Sustained downregulation of photosystem II in mistletoes during winter depression of photosynthesis
Shizue Matsubara, Adam M. Gilmore, Marilyn C. Ball, Jan M. Anderson and C. Barry Osmond
Functional Plant Biology
29(10) 1157 - 1169
Published: 18 October 2002
Cold acclimation by sustained downregulation of PSII was studied in intact leaves of an Australian mistletoe Amyema miquelii (Lehm. ex Miq.) Tiegh. and its host Eucalyptus. The trends were followed from autumn to spring on leaves that had developed in summer and were exposed to different microclimates with progress of the seasons. In sun leaves of mistletoe, efficiency of excitation energy transfer from light-harvesting pigments to Chl a molecules in PSII core complexes was markedly reduced in winter. Concomitantly, a band in 77K fluorescence emission spectra emerged at 715 nm, in the same way as the cold-hard band found in overwintering snow gum seedlings (Gilmore and Ball 2000, Proceedings of the National Academy of Sciences USA 97, 11 098–11 101). Further, a distinct band, which presumably involves Chl-b-containing antennae complexes, appeared at 705 nm in –2°C fluorescence emission spectra with decreasing intensity of the PSII band. Much shorter PSII fluorescence lifetimes measured in sun leaves of mistletoe that were exhibiting sustained downregulation of PSII indicated enhanced thermal dissipation of excitation energy. Winter acclimation symptoms of the photosynthetic apparatus were more striking in mistletoe sun leaves compared with eucalypt sun leaves. Because the light and temperature environments of sun leaves are similar for the parasite and host, we primarily attribute the enhanced light-acclimation symptoms to the limited photosynthetic capacity of A. miquelii in winter.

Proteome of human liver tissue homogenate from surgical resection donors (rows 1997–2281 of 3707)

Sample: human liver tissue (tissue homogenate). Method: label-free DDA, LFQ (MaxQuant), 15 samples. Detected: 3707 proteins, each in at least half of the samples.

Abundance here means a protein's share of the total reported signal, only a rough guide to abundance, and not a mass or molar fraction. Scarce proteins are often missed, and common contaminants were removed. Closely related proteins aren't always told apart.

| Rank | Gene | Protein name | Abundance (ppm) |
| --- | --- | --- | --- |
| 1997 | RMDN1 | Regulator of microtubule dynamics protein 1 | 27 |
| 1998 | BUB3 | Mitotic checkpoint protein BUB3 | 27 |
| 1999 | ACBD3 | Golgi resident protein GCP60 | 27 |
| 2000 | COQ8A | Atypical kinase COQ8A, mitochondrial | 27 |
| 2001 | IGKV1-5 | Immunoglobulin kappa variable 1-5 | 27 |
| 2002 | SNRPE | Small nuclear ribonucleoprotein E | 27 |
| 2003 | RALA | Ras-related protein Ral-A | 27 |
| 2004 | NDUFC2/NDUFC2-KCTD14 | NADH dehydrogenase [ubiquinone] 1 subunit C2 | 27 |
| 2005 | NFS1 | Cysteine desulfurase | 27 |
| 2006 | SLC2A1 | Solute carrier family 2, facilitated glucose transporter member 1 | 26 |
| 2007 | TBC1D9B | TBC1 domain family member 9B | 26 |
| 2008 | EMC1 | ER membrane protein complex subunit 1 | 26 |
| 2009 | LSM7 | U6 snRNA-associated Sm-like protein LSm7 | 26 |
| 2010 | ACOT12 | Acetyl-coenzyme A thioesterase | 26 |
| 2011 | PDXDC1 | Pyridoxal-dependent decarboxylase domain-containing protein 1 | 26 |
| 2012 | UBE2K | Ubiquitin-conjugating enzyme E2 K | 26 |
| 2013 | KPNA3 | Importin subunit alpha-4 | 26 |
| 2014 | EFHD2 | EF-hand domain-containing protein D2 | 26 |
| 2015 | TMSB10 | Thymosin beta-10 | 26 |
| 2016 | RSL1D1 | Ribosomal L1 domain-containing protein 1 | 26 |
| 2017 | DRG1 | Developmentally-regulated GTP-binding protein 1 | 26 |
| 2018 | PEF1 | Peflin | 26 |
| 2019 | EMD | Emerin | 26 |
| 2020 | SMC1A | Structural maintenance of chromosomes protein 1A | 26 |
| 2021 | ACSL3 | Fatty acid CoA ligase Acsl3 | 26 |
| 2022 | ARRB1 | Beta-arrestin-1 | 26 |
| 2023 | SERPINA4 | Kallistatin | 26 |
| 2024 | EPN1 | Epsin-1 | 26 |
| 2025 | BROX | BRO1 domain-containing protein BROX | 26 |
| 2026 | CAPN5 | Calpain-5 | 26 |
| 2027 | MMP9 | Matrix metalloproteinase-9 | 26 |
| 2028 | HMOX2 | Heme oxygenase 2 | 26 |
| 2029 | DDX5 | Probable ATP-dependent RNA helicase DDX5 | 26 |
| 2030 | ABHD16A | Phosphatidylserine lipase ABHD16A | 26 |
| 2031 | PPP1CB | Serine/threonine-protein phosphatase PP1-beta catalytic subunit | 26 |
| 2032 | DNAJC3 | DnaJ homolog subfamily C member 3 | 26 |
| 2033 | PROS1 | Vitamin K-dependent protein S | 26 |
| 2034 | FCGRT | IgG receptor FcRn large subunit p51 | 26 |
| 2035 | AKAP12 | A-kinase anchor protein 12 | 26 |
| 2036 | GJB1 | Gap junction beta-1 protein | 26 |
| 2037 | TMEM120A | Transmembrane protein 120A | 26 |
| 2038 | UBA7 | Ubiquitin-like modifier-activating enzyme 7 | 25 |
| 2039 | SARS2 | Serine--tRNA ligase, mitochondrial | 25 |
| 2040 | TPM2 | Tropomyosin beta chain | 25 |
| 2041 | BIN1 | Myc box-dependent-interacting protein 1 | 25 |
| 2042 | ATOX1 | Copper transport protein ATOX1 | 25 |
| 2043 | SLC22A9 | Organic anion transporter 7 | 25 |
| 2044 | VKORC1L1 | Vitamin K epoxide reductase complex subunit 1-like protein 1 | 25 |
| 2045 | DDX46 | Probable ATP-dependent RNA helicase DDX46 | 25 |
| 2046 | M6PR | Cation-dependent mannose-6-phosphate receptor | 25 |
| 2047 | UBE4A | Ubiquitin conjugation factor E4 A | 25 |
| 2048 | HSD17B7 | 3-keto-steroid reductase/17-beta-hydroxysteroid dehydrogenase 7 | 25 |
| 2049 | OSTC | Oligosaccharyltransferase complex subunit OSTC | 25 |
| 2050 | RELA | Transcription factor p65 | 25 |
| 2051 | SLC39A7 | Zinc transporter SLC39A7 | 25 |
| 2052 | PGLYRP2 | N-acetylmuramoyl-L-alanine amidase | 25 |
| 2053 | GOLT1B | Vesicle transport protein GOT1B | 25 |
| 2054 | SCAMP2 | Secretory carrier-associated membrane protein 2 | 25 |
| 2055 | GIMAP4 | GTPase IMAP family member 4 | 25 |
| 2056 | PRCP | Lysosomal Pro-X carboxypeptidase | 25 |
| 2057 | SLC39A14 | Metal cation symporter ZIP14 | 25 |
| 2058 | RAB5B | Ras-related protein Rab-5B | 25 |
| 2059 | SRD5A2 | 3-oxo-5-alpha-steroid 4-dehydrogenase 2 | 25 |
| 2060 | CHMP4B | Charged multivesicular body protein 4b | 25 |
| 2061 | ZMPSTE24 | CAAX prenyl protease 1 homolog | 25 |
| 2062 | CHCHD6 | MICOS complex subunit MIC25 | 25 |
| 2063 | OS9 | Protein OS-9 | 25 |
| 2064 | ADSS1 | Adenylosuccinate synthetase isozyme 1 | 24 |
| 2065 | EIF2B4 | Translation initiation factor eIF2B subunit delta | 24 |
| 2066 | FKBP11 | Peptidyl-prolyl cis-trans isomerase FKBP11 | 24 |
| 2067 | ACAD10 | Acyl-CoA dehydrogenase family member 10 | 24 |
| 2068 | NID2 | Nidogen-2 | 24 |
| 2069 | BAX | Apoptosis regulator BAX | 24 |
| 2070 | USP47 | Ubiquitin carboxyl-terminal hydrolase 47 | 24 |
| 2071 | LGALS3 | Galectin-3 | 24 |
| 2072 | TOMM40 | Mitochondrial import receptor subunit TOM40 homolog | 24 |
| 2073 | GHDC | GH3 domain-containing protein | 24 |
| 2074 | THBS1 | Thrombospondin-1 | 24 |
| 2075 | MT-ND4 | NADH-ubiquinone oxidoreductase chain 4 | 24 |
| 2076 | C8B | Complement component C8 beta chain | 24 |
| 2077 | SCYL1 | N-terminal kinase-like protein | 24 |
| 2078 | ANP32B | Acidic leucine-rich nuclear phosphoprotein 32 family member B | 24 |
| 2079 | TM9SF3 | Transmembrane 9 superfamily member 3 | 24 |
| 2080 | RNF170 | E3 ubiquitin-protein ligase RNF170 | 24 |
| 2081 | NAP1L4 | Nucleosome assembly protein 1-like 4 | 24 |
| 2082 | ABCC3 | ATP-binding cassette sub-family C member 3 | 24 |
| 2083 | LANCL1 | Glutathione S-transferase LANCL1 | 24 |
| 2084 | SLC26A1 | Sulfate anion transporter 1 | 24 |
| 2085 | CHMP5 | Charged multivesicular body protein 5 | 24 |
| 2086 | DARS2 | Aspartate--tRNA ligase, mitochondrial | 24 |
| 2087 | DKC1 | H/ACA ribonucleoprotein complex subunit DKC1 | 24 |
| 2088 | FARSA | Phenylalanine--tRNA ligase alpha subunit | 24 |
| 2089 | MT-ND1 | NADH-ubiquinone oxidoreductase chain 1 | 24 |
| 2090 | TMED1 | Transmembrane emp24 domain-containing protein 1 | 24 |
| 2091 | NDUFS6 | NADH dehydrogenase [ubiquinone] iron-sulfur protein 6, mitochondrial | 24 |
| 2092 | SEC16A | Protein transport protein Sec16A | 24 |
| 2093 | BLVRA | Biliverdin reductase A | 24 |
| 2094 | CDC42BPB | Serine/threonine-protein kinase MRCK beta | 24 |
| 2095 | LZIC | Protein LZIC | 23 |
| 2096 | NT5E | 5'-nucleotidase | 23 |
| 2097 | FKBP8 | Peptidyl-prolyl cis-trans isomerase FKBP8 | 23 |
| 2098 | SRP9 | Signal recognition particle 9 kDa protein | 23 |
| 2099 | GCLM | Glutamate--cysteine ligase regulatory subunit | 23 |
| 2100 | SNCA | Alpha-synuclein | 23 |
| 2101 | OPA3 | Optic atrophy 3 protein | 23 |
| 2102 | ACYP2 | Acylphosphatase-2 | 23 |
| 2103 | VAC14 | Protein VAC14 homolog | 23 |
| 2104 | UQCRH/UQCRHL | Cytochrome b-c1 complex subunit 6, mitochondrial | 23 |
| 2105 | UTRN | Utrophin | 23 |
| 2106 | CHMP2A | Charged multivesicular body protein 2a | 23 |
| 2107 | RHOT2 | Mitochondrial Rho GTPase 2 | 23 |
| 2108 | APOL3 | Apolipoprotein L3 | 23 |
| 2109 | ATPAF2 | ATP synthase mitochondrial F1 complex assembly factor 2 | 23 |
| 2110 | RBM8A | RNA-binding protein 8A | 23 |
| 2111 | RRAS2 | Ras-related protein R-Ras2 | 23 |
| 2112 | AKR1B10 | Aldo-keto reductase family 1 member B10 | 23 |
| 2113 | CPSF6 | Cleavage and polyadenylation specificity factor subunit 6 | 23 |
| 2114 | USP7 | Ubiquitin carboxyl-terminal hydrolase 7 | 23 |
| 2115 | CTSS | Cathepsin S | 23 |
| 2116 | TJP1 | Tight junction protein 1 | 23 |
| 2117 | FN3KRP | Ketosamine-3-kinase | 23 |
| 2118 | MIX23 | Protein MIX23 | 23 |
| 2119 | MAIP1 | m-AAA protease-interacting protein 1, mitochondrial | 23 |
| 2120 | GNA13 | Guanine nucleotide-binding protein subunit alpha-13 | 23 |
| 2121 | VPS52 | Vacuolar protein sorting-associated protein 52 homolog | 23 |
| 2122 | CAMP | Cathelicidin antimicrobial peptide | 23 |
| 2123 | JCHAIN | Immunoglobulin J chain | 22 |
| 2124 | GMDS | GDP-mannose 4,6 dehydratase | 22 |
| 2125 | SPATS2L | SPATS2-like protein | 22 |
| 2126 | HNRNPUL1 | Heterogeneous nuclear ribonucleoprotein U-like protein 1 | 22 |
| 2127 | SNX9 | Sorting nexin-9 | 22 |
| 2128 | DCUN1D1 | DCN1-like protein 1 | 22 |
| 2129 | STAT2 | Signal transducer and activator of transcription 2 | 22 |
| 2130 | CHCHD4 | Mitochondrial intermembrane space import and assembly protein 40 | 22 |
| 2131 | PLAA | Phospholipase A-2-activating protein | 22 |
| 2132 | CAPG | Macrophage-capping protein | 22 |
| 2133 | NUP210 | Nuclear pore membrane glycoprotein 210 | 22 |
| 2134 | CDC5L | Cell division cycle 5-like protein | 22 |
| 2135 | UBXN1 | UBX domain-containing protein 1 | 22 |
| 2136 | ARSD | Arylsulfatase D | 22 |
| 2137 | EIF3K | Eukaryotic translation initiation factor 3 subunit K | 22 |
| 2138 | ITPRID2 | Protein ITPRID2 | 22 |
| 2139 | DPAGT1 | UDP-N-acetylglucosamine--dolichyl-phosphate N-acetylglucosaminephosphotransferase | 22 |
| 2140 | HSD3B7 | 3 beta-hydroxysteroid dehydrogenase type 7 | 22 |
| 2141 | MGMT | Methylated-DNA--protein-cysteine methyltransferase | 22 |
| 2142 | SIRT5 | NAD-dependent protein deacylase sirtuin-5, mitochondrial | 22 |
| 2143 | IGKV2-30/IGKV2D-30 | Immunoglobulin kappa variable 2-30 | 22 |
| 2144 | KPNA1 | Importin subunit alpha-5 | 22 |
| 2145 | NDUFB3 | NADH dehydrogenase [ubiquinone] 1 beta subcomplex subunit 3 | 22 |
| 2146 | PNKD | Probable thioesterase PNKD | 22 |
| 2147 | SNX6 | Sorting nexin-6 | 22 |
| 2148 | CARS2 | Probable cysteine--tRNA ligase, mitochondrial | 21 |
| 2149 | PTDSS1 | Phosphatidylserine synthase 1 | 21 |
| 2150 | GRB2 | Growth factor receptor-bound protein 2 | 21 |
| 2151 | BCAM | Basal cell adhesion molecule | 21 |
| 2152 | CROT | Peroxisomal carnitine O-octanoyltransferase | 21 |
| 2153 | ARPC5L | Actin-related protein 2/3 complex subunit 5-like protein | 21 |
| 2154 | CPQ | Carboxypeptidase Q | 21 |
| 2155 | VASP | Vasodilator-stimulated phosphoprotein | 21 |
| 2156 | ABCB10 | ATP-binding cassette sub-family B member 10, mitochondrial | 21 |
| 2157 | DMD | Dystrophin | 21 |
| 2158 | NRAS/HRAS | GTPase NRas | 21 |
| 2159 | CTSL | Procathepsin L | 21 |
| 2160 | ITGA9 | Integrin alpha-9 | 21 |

Full text doi:10.1071/FP02014
© CSIRO 2002